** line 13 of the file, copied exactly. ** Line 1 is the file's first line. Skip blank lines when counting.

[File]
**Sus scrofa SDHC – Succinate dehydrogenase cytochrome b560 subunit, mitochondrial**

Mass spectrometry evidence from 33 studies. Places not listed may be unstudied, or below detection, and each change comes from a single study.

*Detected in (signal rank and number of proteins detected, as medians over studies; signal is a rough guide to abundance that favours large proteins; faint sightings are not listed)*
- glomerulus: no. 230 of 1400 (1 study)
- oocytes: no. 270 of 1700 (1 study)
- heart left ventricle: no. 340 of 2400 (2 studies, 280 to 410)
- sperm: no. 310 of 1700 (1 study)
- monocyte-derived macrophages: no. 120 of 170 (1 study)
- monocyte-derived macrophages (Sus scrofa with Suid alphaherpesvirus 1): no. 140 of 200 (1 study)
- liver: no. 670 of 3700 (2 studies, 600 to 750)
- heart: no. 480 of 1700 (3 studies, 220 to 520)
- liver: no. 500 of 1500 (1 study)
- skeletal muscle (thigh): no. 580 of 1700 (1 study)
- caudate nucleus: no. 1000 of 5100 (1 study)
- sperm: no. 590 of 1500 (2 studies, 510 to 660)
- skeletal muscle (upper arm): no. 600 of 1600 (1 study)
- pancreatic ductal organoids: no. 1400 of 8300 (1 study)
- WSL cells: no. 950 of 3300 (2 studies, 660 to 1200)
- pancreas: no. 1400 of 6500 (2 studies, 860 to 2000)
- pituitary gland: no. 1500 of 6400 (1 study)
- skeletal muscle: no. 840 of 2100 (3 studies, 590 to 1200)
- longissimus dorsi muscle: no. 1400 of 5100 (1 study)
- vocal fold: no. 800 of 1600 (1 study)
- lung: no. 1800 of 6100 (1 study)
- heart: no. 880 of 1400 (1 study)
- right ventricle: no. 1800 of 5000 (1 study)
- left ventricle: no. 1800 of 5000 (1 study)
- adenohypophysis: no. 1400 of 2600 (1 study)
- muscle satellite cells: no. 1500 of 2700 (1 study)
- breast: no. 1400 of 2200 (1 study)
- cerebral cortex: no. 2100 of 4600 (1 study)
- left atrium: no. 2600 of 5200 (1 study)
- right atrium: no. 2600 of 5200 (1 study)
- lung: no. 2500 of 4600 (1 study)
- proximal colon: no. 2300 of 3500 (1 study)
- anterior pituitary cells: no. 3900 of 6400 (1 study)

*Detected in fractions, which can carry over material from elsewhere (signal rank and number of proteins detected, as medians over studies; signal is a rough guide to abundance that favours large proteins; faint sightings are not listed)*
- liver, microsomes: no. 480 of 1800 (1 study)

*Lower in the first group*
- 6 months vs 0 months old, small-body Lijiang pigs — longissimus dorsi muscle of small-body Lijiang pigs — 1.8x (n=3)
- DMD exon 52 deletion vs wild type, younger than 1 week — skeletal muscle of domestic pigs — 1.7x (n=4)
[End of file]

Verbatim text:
- skeletal muscle (thigh): no. 580 of 1700 (1 study)